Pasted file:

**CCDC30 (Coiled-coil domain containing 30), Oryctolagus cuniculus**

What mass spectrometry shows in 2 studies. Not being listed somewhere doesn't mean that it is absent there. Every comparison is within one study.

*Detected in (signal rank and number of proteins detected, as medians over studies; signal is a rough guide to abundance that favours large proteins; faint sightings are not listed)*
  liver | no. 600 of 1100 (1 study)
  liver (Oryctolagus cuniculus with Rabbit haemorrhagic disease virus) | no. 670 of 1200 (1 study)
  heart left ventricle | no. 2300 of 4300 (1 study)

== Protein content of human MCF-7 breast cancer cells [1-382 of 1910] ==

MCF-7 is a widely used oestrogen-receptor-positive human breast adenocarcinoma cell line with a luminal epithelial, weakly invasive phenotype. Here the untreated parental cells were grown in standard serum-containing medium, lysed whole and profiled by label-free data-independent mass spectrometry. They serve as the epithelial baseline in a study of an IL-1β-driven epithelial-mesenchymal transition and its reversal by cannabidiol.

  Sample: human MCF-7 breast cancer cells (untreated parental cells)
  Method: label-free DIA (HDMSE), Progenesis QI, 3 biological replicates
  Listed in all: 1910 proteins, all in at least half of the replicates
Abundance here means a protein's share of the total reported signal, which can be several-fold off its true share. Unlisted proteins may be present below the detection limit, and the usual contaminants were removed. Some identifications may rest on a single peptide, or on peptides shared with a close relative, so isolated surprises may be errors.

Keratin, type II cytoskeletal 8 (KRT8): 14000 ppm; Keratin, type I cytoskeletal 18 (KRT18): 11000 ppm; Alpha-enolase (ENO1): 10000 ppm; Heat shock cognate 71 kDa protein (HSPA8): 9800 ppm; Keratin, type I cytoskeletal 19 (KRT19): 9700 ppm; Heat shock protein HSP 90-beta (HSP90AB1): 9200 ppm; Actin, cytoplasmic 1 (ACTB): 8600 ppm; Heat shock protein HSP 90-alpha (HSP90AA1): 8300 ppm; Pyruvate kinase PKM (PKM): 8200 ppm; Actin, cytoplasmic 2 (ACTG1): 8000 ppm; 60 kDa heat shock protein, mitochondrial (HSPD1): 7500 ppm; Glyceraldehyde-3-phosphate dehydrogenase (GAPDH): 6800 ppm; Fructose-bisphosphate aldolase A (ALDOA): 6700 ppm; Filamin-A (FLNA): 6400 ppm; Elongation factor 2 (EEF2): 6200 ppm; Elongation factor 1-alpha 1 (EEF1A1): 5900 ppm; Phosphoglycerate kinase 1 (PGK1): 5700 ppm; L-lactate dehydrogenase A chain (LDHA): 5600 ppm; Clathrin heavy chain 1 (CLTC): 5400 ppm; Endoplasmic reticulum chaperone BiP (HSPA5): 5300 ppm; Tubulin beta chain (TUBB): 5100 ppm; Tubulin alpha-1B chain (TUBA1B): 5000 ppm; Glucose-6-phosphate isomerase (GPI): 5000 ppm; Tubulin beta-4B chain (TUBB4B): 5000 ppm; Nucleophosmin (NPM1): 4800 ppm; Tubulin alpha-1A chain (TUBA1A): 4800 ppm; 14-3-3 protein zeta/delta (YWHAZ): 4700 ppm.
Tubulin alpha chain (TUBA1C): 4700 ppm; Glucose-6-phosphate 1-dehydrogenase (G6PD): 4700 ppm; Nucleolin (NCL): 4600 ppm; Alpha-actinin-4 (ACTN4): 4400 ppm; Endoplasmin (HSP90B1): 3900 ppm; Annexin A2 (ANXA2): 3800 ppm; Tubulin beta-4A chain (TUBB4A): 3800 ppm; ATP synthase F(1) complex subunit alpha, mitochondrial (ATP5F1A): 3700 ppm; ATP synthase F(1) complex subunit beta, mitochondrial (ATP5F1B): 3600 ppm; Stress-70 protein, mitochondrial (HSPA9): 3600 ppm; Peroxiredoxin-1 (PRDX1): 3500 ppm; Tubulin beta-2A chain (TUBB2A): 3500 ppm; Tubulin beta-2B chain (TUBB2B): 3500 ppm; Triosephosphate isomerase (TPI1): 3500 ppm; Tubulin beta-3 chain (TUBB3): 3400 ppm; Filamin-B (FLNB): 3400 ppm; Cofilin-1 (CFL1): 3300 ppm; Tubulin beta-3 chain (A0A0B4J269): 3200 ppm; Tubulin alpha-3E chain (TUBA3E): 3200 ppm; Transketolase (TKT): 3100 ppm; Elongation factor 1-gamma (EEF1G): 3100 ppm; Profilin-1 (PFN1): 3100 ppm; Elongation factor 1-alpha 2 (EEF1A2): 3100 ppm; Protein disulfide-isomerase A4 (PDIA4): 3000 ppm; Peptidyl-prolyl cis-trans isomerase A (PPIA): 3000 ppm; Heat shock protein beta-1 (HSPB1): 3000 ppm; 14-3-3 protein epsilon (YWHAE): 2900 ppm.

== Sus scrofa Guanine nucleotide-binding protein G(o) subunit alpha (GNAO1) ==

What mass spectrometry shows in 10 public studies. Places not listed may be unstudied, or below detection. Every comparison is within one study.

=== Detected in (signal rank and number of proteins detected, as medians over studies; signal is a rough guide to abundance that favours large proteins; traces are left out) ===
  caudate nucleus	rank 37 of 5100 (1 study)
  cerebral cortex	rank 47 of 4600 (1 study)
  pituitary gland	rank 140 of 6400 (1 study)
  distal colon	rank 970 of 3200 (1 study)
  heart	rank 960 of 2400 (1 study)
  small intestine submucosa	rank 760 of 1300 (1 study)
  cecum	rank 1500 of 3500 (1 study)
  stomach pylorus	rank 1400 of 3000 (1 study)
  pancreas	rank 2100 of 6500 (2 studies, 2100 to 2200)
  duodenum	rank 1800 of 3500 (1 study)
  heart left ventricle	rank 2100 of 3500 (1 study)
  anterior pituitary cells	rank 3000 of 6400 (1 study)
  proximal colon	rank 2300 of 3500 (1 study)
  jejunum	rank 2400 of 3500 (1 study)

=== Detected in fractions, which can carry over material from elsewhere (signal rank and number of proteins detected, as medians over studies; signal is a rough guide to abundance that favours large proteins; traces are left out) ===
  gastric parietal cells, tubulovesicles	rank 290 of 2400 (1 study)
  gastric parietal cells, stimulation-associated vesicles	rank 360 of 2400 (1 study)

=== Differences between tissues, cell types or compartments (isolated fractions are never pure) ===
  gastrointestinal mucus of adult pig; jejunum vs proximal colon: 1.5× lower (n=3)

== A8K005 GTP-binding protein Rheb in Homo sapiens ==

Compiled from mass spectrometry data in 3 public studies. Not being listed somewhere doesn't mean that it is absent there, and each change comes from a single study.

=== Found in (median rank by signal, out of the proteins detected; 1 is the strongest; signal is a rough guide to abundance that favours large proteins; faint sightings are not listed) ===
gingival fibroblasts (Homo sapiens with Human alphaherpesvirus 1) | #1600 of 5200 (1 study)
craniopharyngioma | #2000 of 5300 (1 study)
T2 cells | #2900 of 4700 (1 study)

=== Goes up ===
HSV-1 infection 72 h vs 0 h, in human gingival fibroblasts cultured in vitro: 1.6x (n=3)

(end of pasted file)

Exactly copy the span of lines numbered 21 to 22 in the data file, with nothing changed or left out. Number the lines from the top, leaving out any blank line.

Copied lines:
  distal colon	rank 970 of 3200 (1 study)
  heart	rank 960 of 2400 (1 study)